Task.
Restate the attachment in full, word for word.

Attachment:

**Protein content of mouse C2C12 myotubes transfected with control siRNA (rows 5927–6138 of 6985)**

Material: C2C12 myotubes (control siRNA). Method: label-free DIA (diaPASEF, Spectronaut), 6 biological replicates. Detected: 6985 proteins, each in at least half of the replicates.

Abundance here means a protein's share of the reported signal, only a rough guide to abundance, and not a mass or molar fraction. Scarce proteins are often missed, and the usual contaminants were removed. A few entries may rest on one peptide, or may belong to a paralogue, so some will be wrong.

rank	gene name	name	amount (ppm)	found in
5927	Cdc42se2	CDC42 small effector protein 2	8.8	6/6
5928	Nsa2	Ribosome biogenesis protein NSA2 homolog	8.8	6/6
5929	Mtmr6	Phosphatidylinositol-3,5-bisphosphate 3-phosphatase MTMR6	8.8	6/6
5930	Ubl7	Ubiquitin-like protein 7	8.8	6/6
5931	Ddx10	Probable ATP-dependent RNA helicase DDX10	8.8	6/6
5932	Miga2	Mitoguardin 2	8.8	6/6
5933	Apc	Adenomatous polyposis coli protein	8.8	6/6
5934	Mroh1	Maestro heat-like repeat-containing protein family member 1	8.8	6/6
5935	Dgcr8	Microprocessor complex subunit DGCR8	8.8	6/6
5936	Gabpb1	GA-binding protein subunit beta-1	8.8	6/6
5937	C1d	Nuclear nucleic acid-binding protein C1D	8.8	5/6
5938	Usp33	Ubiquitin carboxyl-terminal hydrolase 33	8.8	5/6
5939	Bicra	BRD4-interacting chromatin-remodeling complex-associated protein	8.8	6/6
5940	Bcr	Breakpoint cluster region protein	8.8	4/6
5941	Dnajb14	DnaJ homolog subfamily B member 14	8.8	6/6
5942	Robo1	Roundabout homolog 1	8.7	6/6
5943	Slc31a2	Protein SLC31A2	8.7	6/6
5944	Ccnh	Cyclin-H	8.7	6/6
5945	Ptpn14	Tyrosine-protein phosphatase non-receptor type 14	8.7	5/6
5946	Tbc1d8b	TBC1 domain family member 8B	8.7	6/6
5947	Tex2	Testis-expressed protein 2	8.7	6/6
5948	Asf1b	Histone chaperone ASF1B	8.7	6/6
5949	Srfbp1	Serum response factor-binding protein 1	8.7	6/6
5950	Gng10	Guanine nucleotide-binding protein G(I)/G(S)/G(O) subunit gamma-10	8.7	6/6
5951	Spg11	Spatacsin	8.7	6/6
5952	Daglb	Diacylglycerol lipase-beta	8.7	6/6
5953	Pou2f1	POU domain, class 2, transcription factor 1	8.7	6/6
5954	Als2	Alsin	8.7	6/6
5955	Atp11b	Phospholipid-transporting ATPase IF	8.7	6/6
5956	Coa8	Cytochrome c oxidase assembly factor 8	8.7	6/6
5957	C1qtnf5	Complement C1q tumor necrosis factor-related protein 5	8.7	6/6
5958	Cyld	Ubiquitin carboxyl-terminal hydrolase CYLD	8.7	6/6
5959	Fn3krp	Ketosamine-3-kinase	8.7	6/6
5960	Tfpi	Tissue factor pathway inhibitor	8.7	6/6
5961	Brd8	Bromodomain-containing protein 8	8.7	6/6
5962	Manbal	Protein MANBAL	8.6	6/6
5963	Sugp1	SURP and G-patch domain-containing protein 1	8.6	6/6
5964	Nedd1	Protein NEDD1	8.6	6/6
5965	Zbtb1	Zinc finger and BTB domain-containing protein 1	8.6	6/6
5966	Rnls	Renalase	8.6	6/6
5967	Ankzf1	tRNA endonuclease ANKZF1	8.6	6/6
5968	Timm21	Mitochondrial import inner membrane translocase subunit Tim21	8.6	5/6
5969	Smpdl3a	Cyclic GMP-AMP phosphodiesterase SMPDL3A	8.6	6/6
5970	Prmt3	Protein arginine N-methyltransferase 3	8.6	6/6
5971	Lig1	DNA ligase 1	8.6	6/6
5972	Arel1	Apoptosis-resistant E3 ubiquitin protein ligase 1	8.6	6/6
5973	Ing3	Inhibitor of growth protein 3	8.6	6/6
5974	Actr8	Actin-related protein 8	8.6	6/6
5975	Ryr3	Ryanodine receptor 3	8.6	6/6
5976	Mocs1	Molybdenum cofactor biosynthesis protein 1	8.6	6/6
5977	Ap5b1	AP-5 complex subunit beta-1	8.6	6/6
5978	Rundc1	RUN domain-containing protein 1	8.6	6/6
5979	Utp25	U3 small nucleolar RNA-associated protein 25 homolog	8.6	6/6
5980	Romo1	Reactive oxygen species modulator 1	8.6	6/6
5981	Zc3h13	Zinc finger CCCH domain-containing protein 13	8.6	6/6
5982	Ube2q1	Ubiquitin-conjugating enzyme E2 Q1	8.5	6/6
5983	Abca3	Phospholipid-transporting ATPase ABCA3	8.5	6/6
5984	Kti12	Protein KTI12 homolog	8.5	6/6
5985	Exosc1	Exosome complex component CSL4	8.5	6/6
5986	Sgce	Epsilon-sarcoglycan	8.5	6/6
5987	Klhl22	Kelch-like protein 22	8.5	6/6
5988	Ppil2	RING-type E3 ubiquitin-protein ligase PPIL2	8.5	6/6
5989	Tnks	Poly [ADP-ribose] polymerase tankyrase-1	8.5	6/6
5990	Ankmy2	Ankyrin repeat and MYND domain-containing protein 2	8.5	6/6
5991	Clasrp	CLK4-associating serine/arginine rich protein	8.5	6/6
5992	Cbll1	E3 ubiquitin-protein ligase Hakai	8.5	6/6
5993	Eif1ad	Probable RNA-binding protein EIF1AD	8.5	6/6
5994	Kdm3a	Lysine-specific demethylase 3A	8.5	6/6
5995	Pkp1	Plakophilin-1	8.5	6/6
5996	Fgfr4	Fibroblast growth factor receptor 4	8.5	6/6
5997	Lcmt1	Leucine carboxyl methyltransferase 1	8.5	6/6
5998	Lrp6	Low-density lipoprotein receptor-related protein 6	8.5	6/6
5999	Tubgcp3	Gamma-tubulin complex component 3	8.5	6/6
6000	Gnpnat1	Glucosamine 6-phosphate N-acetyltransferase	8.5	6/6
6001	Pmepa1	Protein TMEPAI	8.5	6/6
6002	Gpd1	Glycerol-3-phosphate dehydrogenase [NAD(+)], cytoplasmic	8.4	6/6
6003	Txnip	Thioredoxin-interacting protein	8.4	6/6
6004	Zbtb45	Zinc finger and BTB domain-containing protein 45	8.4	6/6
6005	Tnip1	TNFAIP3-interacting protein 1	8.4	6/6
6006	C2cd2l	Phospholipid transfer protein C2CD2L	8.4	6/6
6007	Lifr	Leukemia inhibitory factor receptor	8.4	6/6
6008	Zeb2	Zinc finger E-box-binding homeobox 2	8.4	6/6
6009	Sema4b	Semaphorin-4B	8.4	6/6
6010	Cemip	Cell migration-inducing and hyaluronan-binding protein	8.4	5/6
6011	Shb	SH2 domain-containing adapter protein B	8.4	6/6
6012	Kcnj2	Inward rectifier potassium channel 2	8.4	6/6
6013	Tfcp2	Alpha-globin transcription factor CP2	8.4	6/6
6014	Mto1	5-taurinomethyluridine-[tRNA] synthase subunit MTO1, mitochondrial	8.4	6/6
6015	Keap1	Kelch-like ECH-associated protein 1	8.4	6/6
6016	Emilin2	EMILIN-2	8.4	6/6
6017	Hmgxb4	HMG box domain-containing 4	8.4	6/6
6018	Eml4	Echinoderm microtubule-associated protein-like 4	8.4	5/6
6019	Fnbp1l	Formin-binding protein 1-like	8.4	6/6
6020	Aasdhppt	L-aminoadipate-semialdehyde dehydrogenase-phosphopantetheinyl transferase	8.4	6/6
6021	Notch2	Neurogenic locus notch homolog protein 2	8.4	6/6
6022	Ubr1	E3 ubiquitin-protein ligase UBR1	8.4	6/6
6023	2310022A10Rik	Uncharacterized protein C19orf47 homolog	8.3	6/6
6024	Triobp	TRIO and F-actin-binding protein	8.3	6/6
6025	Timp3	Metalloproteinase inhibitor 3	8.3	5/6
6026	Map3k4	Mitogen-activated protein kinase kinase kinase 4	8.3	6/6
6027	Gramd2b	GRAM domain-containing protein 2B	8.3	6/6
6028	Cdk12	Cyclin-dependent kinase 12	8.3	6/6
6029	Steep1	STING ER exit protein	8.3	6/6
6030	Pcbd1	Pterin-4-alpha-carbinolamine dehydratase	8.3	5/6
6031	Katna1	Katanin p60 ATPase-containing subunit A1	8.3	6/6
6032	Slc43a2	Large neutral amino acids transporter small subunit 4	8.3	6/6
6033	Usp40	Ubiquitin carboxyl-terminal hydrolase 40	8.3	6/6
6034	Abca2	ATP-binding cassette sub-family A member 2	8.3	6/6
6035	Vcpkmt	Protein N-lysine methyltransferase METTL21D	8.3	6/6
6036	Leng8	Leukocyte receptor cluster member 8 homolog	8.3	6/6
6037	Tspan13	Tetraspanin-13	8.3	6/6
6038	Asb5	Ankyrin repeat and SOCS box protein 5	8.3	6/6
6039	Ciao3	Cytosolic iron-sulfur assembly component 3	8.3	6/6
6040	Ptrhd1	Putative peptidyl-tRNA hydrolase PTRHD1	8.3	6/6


**Protein content of mouse C2C12 myotubes transfected with control siRNA (rows 5927–6138 of 6985)**

Material: C2C12 myotubes (control siRNA). Method: label-free DIA (diaPASEF, Spectronaut), 6 biological replicates. Detected: 6985 proteins, each in at least half of the replicates.

Abundance here means a protein's share of the reported signal, only a rough guide to abundance, and not a mass or molar fraction. Scarce proteins are often missed, and the usual contaminants were removed. A few entries may rest on one peptide, or may belong to a paralogue, so some will be wrong.

rank	gene name	name	amount (ppm)	found in
5927	Cdc42se2	CDC42 small effector protein 2	8.8	6/6
5928	Nsa2	Ribosome biogenesis protein NSA2 homolog	8.8	6/6
5929	Mtmr6	Phosphatidylinositol-3,5-bisphosphate 3-phosphatase MTMR6	8.8	6/6
5930	Ubl7	Ubiquitin-like protein 7	8.8	6/6
5931	Ddx10	Probable ATP-dependent RNA helicase DDX10	8.8	6/6
5932	Miga2	Mitoguardin 2	8.8	6/6
5933	Apc	Adenomatous polyposis coli protein	8.8	6/6
5934	Mroh1	Maestro heat-like repeat-containing protein family member 1	8.8	6/6
5935	Dgcr8	Microprocessor complex subunit DGCR8	8.8	6/6
5936	Gabpb1	GA-binding protein subunit beta-1	8.8	6/6
5937	C1d	Nuclear nucleic acid-binding protein C1D	8.8	5/6
5938	Usp33	Ubiquitin carboxyl-terminal hydrolase 33	8.8	5/6
5939	Bicra	BRD4-interacting chromatin-remodeling complex-associated protein	8.8	6/6
5940	Bcr	Breakpoint cluster region protein	8.8	4/6
5941	Dnajb14	DnaJ homolog subfamily B member 14	8.8	6/6
5942	Robo1	Roundabout homolog 1	8.7	6/6
5943	Slc31a2	Protein SLC31A2	8.7	6/6
5944	Ccnh	Cyclin-H	8.7	6/6
5945	Ptpn14	Tyrosine-protein phosphatase non-receptor type 14	8.7	5/6
5946	Tbc1d8b	TBC1 domain family member 8B	8.7	6/6
5947	Tex2	Testis-expressed protein 2	8.7	6/6
5948	Asf1b	Histone chaperone ASF1B	8.7	6/6
5949	Srfbp1	Serum response factor-binding protein 1	8.7	6/6
5950	Gng10	Guanine nucleotide-binding protein G(I)/G(S)/G(O) subunit gamma-10	8.7	6/6
5951	Spg11	Spatacsin	8.7	6/6
5952	Daglb	Diacylglycerol lipase-beta	8.7	6/6
5953	Pou2f1	POU domain, class 2, transcription factor 1	8.7	6/6
5954	Als2	Alsin	8.7	6/6
5955	Atp11b	Phospholipid-transporting ATPase IF	8.7	6/6
5956	Coa8	Cytochrome c oxidase assembly factor 8	8.7	6/6
5957	C1qtnf5	Complement C1q tumor necrosis factor-related protein 5	8.7	6/6
5958	Cyld	Ubiquitin carboxyl-terminal hydrolase CYLD	8.7	6/6
5959	Fn3krp	Ketosamine-3-kinase	8.7	6/6
5960	Tfpi	Tissue factor pathway inhibitor	8.7	6/6
5961	Brd8	Bromodomain-containing protein 8	8.7	6/6
5962	Manbal	Protein MANBAL	8.6	6/6
5963	Sugp1	SURP and G-patch domain-containing protein 1	8.6	6/6
5964	Nedd1	Protein NEDD1	8.6	6/6
5965	Zbtb1	Zinc finger and BTB domain-containing protein 1	8.6	6/6
5966	Rnls	Renalase	8.6	6/6
5967	Ankzf1	tRNA endonuclease ANKZF1	8.6	6/6
5968	Timm21	Mitochondrial import inner membrane translocase subunit Tim21	8.6	5/6
5969	Smpdl3a	Cyclic GMP-AMP phosphodiesterase SMPDL3A	8.6	6/6
5970	Prmt3	Protein arginine N-methyltransferase 3	8.6	6/6
5971	Lig1	DNA ligase 1	8.6	6/6
5972	Arel1	Apoptosis-resistant E3 ubiquitin protein ligase 1	8.6	6/6
5973	Ing3	Inhibitor of growth protein 3	8.6	6/6
5974	Actr8	Actin-related protein 8	8.6	6/6
5975	Ryr3	Ryanodine receptor 3	8.6	6/6
5976	Mocs1	Molybdenum cofactor biosynthesis protein 1	8.6	6/6
5977	Ap5b1	AP-5 complex subunit beta-1	8.6	6/6
5978	Rundc1	RUN domain-containing protein 1	8.6	6/6
5979	Utp25	U3 small nucleolar RNA-associated protein 25 homolog	8.6	6/6
5980	Romo1	Reactive oxygen species modulator 1	8.6	6/6
5981	Zc3h13	Zinc finger CCCH domain-containing protein 13	8.6	6/6
5982	Ube2q1	Ubiquitin-conjugating enzyme E2 Q1	8.5	6/6
5983	Abca3	Phospholipid-transporting ATPase ABCA3	8.5	6/6
5984	Kti12	Protein KTI12 homolog	8.5	6/6
5985	Exosc1	Exosome complex component CSL4	8.5	6/6
5986	Sgce	Epsilon-sarcoglycan	8.5	6/6
5987	Klhl22	Kelch-like protein 22	8.5	6/6
5988	Ppil2	RING-type E3 ubiquitin-protein ligase PPIL2	8.5	6/6
5989	Tnks	Poly [ADP-ribose] polymerase tankyrase-1	8.5	6/6
5990	Ankmy2	Ankyrin repeat and MYND domain-containing protein 2	8.5	6/6
5991	Clasrp	CLK4-associating serine/arginine rich protein	8.5	6/6
5992	Cbll1	E3 ubiquitin-protein ligase Hakai	8.5	6/6
5993	Eif1ad	Probable RNA-binding protein EIF1AD	8.5	6/6
5994	Kdm3a	Lysine-specific demethylase 3A	8.5	6/6
5995	Pkp1	Plakophilin-1	8.5	6/6
5996	Fgfr4	Fibroblast growth factor receptor 4	8.5	6/6
5997	Lcmt1	Leucine carboxyl methyltransferase 1	8.5	6/6
5998	Lrp6	Low-density lipoprotein receptor-related protein 6	8.5	6/6
5999	Tubgcp3	Gamma-tubulin complex component 3	8.5	6/6
6000	Gnpnat1	Glucosamine 6-phosphate N-acetyltransferase	8.5	6/6
6001	Pmepa1	Protein TMEPAI	8.5	6/6
6002	Gpd1	Glycerol-3-phosphate dehydrogenase [NAD(+)], cytoplasmic	8.4	6/6
6003	Txnip	Thioredoxin-interacting protein	8.4	6/6
6004	Zbtb45	Zinc finger and BTB domain-containing protein 45	8.4	6/6
6005	Tnip1	TNFAIP3-interacting protein 1	8.4	6/6
6006	C2cd2l	Phospholipid transfer protein C2CD2L	8.4	6/6
6007	Lifr	Leukemia inhibitory factor receptor	8.4	6/6
6008	Zeb2	Zinc finger E-box-binding homeobox 2	8.4	6/6
6009	Sema4b	Semaphorin-4B	8.4	6/6
6010	Cemip	Cell migration-inducing and hyaluronan-binding protein	8.4	5/6
6011	Shb	SH2 domain-containing adapter protein B	8.4	6/6
6012	Kcnj2	Inward rectifier potassium channel 2	8.4	6/6
6013	Tfcp2	Alpha-globin transcription factor CP2	8.4	6/6
6014	Mto1	5-taurinomethyluridine-[tRNA] synthase subunit MTO1, mitochondrial	8.4	6/6
6015	Keap1	Kelch-like ECH-associated protein 1	8.4	6/6
6016	Emilin2	EMILIN-2	8.4	6/6
6017	Hmgxb4	HMG box domain-containing 4	8.4	6/6
6018	Eml4	Echinoderm microtubule-associated protein-like 4	8.4	5/6
6019	Fnbp1l	Formin-binding protein 1-like	8.4	6/6
6020	Aasdhppt	L-aminoadipate-semialdehyde dehydrogenase-phosphopantetheinyl transferase	8.4	6/6
6021	Notch2	Neurogenic locus notch homolog protein 2	8.4	6/6
6022	Ubr1	E3 ubiquitin-protein ligase UBR1	8.4	6/6
6023	2310022A10Rik	Uncharacterized protein C19orf47 homolog	8.3	6/6
6024	Triobp	TRIO and F-actin-binding protein	8.3	6/6
6025	Timp3	Metalloproteinase inhibitor 3	8.3	5/6
6026	Map3k4	Mitogen-activated protein kinase kinase kinase 4	8.3	6/6
6027	Gramd2b	GRAM domain-containing protein 2B	8.3	6/6
6028	Cdk12	Cyclin-dependent kinase 12	8.3	6/6
6029	Steep1	STING ER exit protein	8.3	6/6
6030	Pcbd1	Pterin-4-alpha-carbinolamine dehydratase	8.3	5/6
6031	Katna1	Katanin p60 ATPase-containing subunit A1	8.3	6/6
6032	Slc43a2	Large neutral amino acids transporter small subunit 4	8.3	6/6
6033	Usp40	Ubiquitin carboxyl-terminal hydrolase 40	8.3	6/6
6034	Abca2	ATP-binding cassette sub-family A member 2	8.3	6/6
6035	Vcpkmt	Protein N-lysine methyltransferase METTL21D	8.3	6/6
6036	Leng8	Leukocyte receptor cluster member 8 homolog	8.3	6/6
6037	Tspan13	Tetraspanin-13	8.3	6/6
6038	Asb5	Ankyrin repeat and SOCS box protein 5	8.3	6/6
6039	Ciao3	Cytosolic iron-sulfur assembly component 3	8.3	6/6
6040	Ptrhd1	Putative peptidyl-tRNA hydrolase PTRHD1	8.3	6/6